The robot-powered microbrewery of the future

Working smarter – not harder

10 November 2020 | Business

The DIY approach of the microbrewery industry can be complemented by the use of robotics, says Yaskawa Southern Africa’s System Solutions Engineer, Riccardo Ferrari.
“We’ve seen a rise in the popularity of craft beer, as many individuals create microbreweries in their spare time,” he says. “As the demand for their malt, sweet or spicy concoctions grows, so too does the manual production.”
Much like with any business, when production increases, there’s a need to work smarter and more efficiently. This is where automation – specifically, robotic technology – can make a significant difference. “If the volumes increase, it’s only natural a microbrewery might struggle to cope with the manual production,” says Ferrari.
“From shuffling bottles to moving them around for filling, then laying them out to be packaged and palletised for shipping – it’s tedious and strenuous labour that takes both time and repetitive effort. However, by introducing a robot with an end-of-arm gripper, there’s a lot of multi-purposing that can be achieved. Whether you’re moving around full or empty bottles, or even six-packs, the robot can handle the tasks you would’ve normally done by hand before.”
He says that it’s a smart solution, but what happens when production inevitably increases once again, and you reach the threshold of the robot’s capabilities?
According to Ferrari, you simply add another robot to the mix. “You split the tasks between robots,” he says. “For example, one robot would handle the shuffling of the empty bottles while the other focuses on moving the full ones. As your production grows, so too can your robotic fleet as you add more components over time.”
With many microbreweries being self-funded or small businesses, pricing is often a concern – and there’s a belief that robots might prove to be too costly for the size of the operation. Ferrari says that it’s important to put it into context, though.
“When we consider robots versus other purpose-built machinery, robots end up being cheaper alternatives,” he explains. “This is because robots offer a flexibility that dedicated machinery doesn’t. If you want a robot to perform a different function or task, it’s often just software programming that’s required. The worst-case scenario is that you’ll need to change the gripper, which is far more affordable than buying a new machine altogether.”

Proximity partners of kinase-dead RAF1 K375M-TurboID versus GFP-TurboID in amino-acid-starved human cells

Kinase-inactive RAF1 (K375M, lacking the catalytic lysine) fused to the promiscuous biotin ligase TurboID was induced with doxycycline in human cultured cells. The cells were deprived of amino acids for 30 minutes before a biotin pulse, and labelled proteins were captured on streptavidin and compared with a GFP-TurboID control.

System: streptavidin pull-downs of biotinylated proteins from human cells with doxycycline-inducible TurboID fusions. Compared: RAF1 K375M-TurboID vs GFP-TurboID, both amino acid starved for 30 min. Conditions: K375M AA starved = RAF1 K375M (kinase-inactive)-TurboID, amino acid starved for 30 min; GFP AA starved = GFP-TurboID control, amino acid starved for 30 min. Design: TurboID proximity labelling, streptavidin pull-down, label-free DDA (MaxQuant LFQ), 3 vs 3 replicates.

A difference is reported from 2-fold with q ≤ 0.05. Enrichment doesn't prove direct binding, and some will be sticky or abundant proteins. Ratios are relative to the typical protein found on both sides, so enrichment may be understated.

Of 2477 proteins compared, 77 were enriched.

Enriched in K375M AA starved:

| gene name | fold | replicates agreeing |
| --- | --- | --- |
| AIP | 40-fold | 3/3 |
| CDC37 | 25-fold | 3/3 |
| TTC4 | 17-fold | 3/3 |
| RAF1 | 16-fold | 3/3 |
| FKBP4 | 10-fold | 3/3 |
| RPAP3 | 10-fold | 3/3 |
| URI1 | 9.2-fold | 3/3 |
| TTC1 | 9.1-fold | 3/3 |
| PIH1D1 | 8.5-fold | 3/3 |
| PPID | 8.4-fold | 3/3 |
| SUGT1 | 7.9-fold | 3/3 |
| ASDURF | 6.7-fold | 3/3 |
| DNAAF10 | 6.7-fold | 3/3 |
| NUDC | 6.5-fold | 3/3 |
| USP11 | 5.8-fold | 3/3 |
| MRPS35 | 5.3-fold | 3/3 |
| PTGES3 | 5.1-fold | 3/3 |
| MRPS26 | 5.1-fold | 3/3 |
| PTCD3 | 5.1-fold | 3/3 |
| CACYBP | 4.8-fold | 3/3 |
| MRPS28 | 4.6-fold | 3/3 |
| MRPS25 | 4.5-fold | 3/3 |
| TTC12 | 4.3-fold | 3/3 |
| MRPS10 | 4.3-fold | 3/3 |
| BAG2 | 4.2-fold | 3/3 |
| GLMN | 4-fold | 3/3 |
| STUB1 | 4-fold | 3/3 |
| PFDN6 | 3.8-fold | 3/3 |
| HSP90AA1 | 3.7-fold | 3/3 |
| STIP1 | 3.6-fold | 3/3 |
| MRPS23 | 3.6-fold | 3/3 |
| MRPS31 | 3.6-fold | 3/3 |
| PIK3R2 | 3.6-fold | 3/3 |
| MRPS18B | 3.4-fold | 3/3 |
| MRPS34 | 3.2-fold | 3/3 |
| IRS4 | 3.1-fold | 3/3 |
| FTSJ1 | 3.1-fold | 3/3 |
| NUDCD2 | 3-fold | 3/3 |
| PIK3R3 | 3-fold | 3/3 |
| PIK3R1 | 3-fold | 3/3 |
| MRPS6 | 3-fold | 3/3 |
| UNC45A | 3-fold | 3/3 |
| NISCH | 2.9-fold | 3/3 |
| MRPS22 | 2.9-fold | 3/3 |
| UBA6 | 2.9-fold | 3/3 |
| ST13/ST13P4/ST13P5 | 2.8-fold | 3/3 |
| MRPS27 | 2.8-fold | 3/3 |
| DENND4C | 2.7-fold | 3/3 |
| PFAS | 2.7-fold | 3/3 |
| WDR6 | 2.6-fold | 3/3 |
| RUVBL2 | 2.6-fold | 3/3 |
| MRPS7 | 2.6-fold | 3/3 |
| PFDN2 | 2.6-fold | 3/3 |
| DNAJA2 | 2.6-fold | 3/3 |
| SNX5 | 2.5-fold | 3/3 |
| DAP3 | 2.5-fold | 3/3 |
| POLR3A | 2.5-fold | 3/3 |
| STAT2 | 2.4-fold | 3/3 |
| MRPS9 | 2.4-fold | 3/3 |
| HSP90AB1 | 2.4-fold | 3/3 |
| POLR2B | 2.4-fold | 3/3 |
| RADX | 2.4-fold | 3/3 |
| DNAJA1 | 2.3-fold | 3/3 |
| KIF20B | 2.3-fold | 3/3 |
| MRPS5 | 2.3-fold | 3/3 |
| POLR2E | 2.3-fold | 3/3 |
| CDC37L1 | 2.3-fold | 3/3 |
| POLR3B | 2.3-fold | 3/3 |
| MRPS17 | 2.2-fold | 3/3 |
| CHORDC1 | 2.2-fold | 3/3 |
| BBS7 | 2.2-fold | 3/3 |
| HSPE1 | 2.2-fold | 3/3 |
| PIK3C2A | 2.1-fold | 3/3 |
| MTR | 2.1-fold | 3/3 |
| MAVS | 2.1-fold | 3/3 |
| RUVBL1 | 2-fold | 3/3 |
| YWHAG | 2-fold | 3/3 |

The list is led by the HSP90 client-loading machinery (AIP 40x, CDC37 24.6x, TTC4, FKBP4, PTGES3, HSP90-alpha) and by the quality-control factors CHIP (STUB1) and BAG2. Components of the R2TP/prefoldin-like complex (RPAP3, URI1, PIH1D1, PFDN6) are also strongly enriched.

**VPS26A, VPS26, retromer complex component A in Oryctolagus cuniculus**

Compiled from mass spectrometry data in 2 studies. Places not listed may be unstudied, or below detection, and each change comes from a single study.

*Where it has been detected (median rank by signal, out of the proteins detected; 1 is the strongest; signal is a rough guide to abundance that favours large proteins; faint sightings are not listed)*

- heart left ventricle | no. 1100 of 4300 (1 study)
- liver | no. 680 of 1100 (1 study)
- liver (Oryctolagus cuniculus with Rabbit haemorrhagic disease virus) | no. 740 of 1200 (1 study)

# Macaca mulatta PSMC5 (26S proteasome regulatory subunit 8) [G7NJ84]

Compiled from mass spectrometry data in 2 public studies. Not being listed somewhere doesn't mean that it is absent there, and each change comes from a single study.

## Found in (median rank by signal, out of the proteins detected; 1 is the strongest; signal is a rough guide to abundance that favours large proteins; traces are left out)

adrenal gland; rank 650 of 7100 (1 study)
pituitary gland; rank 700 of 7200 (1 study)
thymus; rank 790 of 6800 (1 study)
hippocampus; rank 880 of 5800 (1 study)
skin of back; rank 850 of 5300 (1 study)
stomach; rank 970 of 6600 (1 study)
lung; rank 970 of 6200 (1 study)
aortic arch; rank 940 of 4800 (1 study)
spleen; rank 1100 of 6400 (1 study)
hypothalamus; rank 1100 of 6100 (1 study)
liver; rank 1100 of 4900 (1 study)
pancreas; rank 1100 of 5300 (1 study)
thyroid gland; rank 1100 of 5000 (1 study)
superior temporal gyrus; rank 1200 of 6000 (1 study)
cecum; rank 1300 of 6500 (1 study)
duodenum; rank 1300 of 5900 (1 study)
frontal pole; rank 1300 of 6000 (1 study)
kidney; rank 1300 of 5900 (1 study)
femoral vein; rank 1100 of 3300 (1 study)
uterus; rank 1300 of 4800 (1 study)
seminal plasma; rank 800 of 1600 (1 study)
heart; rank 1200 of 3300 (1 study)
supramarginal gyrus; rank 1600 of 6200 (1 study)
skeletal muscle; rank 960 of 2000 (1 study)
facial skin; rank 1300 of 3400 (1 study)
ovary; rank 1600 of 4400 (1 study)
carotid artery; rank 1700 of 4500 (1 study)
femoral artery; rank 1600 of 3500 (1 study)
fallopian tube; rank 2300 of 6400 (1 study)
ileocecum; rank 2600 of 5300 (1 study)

For the brewer who’s now turning a profit but not enough to buy a robot just yet, there’s also the option to lease a robot and experience the power of robotics first-hand.
Ferrari believes there’s a huge opportunity for microbreweries or any other business that specialises in bottling to make use of robots. “There’s certainly a gap in the market,” he says. “Most of these tasks, such as packaging and palletising, have been automated and are already being done in isolation across various other industries, so it only makes sense that the bottling sector would embrace robotics as well. It would be beneficial to their overall productivity and output.”
Before a microbrewery encounters a bottleneck in its manufacturing process, the answer to its biggest challenges could literally lie in the neck of the bottle. Instead of spending time on the arduous and repetitive task of moving bottles around, work smarter (not harder). Make use of robotic automation in your production process while you focus on growing your business and doing what you do best: brewing new recipes and tasty flavours.

Similar News

 

Pink: the newest flour

1 month - 11 December 2020 | Business

Windhoek • [email protected] recently launched its newest self-raising wheat flour in pink flair.“Yes, this year was taxing but we continued with our projects and we...

Spice for life

1 month - 11 December 2020 | Business

Windhoek • [email protected] a passion for spice, this entrepreneur is setting the scene as the only Namibian company that can manufacture and distribute spices in...

Support for fledgling entrepreneurs